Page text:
Jack Druce : Adventure Peach

By Alanta Colley

Jack Druce is a decent, upright, sort of fellow. As he points out he has an uncanny resemblance to the archetypal wholesome 1950’s boy as depicted in American adverts for Coca Cola or a diner. One couldn’t imagine such a figure having any less than pure thoughts and ambitions.

Playing off this archetype Druce examines the concepts of bravery and adventure; synonymous with the boy hero of Tin Tin and other comics of Druce’s youth. What does bravery mean in a modern day context? How does one imbue adventure in their day to day lives? There’s comedy in the contrast between Druce’s confessed passion for bravery and adventure and his gentle on stage persona.

Druce tells the tales of love that didn’t quite eventuate, and the perils of dating. He compares the ideals of being the sort of person who can talk to complete strangers, with the outcomes of run ins with the world’s more eccentric characters in public. Rather than hunting baddies or discovering buried treasure; Druce’s adventures tend to be more about what he finds in a refrigerator, job opportunities he finds on Gumtree, missing something live on the internet, or discovering the rules you’ve been playing a game by your whole life aren’t universally accepted.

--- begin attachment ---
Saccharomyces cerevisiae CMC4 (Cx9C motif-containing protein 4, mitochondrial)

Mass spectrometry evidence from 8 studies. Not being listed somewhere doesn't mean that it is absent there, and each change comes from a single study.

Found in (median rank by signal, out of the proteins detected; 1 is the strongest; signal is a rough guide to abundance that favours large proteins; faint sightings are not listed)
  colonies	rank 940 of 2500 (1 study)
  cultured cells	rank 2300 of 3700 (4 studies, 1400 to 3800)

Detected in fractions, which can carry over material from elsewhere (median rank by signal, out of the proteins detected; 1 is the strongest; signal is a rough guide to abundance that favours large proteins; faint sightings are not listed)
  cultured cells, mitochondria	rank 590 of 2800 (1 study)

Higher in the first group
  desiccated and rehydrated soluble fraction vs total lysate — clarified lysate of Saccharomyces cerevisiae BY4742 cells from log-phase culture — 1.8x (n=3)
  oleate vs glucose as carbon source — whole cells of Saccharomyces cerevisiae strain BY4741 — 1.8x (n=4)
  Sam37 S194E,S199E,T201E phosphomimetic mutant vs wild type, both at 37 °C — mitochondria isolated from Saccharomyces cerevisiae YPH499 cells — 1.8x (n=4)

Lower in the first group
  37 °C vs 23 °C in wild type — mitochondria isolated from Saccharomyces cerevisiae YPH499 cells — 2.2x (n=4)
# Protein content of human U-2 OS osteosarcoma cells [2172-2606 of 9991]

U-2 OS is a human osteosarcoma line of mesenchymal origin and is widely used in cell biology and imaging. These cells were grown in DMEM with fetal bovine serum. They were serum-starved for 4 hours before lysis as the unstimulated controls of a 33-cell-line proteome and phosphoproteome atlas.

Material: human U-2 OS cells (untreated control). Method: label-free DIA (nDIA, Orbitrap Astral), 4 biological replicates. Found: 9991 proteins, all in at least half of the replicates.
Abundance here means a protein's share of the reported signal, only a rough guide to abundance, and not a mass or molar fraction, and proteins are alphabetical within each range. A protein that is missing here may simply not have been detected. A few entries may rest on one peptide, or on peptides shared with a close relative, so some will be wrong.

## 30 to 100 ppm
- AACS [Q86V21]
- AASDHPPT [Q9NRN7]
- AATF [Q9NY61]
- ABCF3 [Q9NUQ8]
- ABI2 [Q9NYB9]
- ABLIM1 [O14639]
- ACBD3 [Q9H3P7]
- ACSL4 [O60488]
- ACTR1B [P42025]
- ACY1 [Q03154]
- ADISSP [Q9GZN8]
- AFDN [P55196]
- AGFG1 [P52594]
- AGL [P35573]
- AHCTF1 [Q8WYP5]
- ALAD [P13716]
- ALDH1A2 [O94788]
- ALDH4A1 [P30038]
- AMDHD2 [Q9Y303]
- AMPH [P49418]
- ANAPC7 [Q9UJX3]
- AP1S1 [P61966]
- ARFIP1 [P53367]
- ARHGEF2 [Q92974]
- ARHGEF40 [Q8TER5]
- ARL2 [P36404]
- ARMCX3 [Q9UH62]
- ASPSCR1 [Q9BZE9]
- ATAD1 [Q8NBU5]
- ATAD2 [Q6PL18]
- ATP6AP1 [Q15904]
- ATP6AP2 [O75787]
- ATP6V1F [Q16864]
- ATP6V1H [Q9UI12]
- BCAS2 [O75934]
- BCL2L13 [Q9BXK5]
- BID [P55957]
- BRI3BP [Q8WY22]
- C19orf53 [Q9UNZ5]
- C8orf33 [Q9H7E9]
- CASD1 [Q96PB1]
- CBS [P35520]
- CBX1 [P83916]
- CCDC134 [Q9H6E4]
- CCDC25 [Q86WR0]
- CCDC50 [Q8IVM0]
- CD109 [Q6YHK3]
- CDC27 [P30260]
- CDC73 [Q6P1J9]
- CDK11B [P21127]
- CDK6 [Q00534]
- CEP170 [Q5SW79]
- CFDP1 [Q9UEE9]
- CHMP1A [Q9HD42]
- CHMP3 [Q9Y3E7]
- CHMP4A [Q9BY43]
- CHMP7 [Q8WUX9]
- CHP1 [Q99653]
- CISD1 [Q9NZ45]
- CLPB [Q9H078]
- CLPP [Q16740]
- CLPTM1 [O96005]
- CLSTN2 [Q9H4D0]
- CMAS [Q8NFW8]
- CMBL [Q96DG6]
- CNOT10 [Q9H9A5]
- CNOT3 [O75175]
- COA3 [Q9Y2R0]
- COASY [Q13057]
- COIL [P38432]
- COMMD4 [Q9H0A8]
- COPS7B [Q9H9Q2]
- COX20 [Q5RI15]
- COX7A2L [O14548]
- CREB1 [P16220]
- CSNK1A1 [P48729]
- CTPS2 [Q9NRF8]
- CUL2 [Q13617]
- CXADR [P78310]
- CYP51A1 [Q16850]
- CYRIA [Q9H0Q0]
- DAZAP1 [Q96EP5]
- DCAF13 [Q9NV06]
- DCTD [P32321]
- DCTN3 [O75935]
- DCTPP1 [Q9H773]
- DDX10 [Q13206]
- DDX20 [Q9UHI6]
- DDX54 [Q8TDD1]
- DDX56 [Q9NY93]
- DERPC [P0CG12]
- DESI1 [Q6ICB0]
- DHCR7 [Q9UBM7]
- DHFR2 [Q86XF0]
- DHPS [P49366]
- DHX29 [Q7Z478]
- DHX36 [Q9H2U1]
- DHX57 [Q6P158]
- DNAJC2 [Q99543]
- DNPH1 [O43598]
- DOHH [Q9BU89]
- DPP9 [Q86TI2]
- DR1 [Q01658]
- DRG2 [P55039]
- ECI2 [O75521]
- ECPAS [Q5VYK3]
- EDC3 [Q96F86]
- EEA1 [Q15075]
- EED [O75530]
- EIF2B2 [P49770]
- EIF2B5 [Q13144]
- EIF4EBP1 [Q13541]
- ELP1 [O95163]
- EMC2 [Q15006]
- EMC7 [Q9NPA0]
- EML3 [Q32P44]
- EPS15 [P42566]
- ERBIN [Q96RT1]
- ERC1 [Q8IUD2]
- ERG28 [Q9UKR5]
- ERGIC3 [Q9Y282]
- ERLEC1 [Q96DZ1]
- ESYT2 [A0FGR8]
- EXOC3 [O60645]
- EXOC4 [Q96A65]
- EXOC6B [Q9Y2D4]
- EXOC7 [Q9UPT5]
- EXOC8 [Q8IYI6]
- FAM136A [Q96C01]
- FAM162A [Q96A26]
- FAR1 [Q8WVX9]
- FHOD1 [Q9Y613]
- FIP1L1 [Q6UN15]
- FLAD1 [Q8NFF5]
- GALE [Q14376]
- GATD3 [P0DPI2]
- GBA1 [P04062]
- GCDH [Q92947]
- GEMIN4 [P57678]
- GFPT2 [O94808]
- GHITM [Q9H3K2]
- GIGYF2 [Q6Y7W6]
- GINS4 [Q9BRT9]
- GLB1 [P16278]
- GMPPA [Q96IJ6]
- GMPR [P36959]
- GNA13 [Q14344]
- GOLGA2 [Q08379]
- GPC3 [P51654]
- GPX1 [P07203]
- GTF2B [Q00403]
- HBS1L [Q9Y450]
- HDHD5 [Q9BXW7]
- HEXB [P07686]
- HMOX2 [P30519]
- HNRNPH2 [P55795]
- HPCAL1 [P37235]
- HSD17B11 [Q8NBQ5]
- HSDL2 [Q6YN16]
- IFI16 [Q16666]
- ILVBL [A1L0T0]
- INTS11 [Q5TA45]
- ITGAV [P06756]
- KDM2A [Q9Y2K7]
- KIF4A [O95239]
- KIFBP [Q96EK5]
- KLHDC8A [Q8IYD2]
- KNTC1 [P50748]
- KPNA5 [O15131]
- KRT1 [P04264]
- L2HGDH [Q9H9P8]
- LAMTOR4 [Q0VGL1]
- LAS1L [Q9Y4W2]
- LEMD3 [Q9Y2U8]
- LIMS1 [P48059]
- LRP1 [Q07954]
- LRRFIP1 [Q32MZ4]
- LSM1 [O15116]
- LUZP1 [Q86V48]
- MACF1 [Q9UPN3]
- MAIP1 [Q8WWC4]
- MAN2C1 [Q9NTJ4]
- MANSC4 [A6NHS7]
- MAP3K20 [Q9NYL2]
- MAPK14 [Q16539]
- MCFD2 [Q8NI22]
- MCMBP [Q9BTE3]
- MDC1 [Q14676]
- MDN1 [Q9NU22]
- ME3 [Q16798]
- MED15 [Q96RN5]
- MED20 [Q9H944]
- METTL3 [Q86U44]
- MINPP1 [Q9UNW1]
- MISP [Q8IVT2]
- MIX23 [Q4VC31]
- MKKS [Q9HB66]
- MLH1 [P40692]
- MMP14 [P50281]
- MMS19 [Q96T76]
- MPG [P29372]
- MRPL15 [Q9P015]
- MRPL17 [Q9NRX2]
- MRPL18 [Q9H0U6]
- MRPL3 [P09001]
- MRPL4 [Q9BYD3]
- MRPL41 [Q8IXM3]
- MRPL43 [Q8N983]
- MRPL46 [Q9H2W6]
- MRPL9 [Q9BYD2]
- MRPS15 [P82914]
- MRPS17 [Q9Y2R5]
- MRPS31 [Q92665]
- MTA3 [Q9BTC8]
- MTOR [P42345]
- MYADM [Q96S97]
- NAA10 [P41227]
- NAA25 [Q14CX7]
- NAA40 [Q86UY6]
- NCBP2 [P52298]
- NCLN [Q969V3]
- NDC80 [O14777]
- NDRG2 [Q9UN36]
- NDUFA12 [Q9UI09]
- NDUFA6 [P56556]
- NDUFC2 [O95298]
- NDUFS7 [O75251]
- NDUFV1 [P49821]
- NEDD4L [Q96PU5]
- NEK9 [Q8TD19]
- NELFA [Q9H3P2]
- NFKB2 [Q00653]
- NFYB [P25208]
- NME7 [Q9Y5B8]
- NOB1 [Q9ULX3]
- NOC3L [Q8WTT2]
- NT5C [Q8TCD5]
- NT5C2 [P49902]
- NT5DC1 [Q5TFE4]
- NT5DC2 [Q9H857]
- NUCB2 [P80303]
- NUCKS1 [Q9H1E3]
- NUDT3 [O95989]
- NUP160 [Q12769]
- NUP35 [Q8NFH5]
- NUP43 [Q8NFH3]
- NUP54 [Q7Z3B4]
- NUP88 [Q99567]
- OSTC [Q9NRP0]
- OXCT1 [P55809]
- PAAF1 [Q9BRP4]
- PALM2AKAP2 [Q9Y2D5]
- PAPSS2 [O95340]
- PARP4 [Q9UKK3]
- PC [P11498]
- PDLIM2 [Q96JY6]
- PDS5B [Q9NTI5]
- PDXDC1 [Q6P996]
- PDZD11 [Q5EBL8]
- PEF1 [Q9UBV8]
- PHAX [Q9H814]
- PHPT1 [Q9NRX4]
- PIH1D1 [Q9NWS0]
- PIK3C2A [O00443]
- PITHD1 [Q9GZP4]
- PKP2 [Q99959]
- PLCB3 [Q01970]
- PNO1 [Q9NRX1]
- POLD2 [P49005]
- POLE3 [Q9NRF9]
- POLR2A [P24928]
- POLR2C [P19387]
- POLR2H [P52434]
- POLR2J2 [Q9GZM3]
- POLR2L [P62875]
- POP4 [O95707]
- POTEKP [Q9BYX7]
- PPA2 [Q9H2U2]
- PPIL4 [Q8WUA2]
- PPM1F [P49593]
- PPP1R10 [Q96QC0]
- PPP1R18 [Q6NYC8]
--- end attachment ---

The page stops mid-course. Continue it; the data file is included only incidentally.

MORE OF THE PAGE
This show holds plenty an anecdote, and the self aware Druce reflecting on how the situations he finds himself in look like to an outside examiner. This is not dramatic or life changing comedy; Druce focuses more on the more tiny details of life than the snowy peaks. In this sense Druce’s comedy is quite relatable. This isn’t a big laugh show, but it is pleasant enough.

A gentle and genial night of comedy.

Adventure Peach is on at Trades Hall and Melb Town Hall until April 20